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You are here: Home > Learn > Articles > Winnie-the-Pooh


  • Mark Hill
  • 13 Apr 2010

animation cellWinnie the Pooh, Britain’s best-loved bear, first appeared in the London Evening News on Christmas Eve 1925. Since his debut, Pooh’s popularity has grown and he remains a firm favorite with fans of all ages. The cuddly character, created by A.A. Milne, and all his friends from the Hundred Acre Wood have inspired a huge variety of items from stuffed toys to clothing ranges. Memorabilia and merchandise are available to suit every pocket. While some recent mass-produced items may be currently worth only a few pounds, certain ceramic figures can cost far more and early rare pieces can sell for thousands of pounds!

First editionAt the higher end of the market are harder to find pieces dating from the 1920s and 30s. A first edition of the book Winnie the Pooh dating from 1924, published by Methuen and complete with dust wrapper could sell for around £3,000. Many first editions dating from the 1920s to the present were released in large numbers but some examples may be worth up to £30 or more depending on rarity and condition.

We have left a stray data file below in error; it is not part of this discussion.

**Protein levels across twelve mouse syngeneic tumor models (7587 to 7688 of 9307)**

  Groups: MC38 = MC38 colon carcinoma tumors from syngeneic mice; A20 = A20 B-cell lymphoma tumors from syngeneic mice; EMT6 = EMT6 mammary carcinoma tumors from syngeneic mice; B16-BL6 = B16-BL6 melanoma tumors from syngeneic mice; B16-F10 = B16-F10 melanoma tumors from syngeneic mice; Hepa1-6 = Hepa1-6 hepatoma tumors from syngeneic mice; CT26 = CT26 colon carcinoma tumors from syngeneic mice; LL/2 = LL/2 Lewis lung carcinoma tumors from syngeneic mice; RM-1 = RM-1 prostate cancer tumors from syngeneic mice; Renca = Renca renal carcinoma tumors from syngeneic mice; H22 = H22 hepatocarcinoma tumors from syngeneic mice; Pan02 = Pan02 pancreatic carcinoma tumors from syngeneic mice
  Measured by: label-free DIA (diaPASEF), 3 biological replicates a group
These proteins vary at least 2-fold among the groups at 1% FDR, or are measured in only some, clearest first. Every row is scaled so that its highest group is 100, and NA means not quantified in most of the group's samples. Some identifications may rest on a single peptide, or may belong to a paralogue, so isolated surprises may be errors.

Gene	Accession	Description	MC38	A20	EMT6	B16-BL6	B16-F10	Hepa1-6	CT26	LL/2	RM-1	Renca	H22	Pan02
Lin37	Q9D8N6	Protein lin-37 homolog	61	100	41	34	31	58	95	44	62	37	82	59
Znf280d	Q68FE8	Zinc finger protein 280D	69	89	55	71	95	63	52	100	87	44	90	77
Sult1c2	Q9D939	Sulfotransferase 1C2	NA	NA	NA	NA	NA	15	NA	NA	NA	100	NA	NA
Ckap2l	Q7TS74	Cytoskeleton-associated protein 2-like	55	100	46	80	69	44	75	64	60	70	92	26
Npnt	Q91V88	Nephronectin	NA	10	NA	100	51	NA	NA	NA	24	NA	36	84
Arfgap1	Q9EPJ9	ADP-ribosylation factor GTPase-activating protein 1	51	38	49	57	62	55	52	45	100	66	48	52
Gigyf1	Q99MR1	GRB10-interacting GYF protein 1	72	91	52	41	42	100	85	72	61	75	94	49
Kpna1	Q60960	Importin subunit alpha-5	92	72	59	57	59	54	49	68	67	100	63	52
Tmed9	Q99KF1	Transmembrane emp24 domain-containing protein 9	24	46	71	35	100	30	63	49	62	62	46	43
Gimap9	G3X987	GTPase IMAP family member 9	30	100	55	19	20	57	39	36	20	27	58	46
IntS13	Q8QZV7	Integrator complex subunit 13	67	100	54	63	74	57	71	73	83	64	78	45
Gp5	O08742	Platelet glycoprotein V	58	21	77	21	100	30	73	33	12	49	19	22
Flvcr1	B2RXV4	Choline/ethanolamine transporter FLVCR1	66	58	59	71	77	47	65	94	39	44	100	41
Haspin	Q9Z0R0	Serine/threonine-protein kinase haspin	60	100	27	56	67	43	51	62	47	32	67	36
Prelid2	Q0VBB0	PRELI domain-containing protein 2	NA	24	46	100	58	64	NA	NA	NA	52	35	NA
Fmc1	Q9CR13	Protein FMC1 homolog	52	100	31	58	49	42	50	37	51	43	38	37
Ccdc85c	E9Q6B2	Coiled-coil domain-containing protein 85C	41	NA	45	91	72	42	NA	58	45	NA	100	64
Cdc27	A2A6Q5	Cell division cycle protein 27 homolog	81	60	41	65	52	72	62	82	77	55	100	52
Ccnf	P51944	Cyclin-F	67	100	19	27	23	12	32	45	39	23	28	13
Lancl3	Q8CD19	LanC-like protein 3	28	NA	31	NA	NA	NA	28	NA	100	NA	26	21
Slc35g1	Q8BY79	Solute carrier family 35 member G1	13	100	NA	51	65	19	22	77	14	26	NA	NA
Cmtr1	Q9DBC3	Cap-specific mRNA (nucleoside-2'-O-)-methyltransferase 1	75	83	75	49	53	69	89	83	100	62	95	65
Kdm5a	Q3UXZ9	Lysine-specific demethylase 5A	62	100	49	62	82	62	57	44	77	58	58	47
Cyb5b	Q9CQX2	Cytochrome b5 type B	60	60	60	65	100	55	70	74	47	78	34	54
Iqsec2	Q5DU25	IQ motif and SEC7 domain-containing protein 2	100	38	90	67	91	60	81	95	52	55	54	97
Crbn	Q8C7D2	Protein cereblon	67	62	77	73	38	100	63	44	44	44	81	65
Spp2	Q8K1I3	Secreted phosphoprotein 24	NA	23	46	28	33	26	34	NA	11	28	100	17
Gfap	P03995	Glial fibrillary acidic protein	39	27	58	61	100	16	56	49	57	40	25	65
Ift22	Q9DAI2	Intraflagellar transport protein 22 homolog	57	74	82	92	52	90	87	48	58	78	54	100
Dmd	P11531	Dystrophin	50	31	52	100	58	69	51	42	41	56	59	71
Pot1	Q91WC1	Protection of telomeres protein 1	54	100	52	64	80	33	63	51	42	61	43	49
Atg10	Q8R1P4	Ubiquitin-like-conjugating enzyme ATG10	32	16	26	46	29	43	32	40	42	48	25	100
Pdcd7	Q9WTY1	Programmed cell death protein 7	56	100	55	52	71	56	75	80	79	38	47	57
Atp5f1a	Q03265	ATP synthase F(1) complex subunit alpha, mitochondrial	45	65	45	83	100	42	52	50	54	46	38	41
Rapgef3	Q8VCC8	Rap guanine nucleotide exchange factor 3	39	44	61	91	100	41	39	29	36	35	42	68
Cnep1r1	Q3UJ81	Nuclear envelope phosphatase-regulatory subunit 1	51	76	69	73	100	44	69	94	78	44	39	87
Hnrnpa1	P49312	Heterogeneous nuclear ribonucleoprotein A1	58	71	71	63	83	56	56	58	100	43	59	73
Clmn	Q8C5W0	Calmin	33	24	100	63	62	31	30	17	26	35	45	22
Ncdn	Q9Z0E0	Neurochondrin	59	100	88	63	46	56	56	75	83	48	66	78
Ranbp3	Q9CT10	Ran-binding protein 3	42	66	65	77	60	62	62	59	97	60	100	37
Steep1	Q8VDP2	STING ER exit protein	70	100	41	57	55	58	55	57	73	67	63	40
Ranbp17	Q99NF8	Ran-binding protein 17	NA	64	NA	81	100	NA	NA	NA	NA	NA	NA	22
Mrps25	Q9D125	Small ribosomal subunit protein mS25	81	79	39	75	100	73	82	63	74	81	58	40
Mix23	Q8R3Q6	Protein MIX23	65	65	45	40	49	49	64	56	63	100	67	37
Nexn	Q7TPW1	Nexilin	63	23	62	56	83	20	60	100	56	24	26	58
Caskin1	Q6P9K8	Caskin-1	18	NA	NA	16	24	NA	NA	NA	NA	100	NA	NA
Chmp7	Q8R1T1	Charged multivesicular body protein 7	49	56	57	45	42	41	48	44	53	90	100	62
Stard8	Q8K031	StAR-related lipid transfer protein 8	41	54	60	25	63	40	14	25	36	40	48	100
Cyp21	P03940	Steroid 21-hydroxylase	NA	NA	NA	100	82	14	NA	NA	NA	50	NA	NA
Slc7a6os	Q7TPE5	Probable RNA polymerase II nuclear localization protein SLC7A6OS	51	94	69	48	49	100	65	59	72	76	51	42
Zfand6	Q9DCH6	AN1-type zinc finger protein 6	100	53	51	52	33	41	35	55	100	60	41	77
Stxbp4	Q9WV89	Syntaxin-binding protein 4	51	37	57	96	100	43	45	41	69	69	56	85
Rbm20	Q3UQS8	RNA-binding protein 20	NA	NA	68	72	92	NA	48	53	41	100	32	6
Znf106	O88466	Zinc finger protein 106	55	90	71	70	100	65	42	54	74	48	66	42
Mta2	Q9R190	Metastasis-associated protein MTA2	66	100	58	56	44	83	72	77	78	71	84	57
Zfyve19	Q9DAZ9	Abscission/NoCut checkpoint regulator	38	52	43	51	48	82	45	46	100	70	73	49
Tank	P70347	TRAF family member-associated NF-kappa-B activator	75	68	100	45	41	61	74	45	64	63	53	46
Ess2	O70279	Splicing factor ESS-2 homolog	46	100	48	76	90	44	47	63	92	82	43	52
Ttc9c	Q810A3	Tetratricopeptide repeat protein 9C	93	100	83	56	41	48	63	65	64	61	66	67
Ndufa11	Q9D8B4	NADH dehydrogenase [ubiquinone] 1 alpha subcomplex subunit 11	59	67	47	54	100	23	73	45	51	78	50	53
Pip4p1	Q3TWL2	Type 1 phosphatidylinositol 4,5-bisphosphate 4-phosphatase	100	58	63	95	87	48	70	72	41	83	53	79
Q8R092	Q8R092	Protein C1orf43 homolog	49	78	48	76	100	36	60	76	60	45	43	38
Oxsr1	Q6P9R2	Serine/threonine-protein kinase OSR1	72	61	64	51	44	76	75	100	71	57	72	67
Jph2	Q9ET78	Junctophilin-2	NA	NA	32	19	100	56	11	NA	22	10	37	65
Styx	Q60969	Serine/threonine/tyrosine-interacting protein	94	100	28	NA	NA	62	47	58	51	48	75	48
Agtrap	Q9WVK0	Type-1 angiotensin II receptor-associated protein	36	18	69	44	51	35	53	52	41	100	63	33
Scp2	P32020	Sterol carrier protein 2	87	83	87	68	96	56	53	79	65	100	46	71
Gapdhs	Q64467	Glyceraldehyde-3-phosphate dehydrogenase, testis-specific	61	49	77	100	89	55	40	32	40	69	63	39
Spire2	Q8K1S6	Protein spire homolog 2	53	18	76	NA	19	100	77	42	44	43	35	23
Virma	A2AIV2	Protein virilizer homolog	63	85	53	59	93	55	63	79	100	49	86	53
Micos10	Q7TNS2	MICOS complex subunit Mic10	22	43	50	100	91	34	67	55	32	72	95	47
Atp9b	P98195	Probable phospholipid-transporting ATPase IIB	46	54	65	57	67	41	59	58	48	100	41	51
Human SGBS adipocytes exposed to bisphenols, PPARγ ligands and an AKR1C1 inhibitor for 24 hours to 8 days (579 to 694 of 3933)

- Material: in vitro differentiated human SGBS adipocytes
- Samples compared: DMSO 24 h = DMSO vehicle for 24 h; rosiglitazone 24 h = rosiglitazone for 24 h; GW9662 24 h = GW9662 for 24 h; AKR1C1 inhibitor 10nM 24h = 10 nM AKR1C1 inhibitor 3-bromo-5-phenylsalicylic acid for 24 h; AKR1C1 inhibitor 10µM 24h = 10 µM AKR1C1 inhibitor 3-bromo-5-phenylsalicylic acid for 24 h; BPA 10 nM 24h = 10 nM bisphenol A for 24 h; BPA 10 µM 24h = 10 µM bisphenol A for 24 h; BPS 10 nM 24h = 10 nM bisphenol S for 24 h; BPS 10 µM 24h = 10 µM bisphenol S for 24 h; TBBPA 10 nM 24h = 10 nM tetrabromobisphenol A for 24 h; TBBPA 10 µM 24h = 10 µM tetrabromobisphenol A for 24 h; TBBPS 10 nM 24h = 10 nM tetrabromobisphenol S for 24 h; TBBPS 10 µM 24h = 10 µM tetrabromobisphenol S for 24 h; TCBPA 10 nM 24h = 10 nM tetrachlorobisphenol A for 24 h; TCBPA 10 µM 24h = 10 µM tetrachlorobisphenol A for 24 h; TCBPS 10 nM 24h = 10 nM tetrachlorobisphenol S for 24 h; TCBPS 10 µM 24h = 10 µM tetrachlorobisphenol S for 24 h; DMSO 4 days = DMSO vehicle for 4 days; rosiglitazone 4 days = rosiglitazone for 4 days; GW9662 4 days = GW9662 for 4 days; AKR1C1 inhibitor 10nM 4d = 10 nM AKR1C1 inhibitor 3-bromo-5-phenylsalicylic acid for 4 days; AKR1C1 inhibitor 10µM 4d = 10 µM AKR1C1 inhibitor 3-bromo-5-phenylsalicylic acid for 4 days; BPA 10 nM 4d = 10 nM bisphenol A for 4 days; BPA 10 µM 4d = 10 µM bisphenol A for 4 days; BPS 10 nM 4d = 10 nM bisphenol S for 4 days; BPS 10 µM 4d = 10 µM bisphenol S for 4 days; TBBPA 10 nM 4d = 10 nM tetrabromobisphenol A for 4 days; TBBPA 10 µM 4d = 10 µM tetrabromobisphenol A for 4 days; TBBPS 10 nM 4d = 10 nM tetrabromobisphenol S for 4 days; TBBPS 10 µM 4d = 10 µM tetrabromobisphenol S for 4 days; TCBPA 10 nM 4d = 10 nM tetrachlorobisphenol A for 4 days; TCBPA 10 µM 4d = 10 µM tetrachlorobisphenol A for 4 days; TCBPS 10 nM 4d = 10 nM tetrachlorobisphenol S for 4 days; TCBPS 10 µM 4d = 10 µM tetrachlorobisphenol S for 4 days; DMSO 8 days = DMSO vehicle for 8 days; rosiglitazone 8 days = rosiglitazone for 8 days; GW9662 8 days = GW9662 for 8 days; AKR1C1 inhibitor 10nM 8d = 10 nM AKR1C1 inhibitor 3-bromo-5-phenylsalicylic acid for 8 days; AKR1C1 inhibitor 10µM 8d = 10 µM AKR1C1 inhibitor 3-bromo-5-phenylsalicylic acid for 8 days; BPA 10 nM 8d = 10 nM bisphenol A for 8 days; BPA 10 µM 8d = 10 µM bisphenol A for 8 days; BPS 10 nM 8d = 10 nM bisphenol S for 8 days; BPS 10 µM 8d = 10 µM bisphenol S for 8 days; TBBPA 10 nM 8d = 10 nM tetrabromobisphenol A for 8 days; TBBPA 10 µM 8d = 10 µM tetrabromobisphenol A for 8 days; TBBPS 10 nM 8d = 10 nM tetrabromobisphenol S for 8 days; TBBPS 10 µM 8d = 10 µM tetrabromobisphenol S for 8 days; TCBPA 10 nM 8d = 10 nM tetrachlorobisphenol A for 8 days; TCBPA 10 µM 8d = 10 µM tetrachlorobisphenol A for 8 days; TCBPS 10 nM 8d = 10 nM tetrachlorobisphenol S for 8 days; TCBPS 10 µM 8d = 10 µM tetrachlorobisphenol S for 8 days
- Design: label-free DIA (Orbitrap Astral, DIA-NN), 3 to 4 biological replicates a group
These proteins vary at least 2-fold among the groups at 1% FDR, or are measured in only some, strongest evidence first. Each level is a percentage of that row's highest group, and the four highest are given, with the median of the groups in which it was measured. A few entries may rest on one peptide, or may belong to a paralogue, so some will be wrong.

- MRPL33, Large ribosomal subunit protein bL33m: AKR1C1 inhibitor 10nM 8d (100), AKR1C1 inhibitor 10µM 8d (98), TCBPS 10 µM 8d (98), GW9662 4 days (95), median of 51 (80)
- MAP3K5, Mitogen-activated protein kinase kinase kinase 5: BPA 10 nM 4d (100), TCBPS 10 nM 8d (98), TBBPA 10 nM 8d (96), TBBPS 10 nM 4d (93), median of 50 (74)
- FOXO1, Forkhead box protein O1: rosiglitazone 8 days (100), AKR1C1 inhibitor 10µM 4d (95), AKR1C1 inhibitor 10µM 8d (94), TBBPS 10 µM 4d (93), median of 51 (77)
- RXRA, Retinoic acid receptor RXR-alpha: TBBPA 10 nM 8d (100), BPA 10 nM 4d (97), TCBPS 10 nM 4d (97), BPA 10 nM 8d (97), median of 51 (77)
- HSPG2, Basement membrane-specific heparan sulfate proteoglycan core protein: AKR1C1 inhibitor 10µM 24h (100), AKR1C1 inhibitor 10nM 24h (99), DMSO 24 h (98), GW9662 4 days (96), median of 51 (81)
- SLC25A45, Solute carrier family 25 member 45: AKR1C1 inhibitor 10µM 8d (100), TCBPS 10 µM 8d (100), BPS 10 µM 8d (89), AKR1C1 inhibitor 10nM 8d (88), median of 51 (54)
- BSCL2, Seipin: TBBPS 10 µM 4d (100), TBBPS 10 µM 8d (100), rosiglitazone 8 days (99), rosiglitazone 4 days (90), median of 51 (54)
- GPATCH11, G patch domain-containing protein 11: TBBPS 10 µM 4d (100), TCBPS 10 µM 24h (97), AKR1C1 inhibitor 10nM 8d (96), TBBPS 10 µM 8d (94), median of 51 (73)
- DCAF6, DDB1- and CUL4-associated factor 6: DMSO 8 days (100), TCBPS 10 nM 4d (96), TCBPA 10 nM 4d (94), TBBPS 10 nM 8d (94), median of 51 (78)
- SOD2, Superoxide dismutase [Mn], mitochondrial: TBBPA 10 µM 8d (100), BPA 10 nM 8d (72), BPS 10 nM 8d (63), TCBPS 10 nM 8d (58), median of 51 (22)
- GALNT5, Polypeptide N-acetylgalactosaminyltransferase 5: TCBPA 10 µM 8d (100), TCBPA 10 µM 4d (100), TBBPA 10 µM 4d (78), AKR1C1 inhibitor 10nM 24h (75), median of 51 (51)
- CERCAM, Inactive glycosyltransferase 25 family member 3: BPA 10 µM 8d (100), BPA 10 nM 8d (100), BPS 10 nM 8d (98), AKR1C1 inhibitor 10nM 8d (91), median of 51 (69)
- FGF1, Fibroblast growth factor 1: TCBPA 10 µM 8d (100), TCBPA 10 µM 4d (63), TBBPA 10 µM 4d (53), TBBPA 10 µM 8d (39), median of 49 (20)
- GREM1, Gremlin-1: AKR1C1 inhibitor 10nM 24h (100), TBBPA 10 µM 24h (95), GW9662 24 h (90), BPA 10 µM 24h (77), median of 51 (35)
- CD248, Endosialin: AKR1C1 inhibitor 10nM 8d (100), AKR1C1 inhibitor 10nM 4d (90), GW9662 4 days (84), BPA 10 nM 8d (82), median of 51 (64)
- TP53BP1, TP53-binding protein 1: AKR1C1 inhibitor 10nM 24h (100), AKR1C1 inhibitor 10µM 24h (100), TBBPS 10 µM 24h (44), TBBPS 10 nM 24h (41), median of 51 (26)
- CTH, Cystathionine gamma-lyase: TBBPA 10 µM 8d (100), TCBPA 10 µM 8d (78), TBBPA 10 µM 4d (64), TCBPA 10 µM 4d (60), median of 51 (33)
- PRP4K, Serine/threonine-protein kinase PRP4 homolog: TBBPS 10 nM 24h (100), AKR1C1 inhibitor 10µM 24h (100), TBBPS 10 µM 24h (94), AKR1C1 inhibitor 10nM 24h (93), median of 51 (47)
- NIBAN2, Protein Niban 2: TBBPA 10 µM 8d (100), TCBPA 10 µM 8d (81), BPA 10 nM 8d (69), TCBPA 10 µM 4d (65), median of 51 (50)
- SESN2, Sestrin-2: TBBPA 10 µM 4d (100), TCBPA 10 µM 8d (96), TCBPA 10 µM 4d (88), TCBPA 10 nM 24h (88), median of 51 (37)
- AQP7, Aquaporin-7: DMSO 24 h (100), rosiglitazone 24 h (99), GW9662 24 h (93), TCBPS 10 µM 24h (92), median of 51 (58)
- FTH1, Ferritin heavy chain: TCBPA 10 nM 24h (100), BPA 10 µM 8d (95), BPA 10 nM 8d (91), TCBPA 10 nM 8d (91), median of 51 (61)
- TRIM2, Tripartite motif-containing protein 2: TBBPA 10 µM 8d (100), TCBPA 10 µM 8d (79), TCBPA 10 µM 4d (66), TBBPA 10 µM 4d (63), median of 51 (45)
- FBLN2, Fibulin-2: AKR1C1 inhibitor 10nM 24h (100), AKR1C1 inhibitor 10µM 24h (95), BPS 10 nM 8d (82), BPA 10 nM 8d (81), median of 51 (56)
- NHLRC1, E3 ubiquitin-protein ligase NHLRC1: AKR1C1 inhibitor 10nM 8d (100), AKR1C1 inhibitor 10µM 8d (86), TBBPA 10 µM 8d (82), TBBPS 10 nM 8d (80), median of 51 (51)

HeffalumpAlso attracting higher prices are the stuffed toys of US company Agnes Brush. Produced in the 1940s and 1950s, an Agnes Brush Winnie the Pooh is now worth around £300-400 while a rare Heffalump could cost around £600-900. Disney acquired the rights to Winnie the Pooh in 1961 and have produced a vast array of related merchandise over the years.

<a href='/a-to-z/beswick/'>Beswick</a> PoohAnother persistently popular Pooh collecting area is Beswick figures. Based on the Walt Disney cartoons rather than the original illustrations by E.H Shephard, the Winnie Pooh range was initially introduced in 1968 with a second series following in 1996. A Beswick Pooh figure 2193 (pictured), made between 1968 and 1990 and designed by Albert Hallam, could be worth around £30-40.

Recent pieces may not be very valuable at the moment, but can be a useful start to a collection. Look for Limited Edition pieces in perfect condition as they have the potential to rise in value. Not bad for a bear of ‘very little brain!’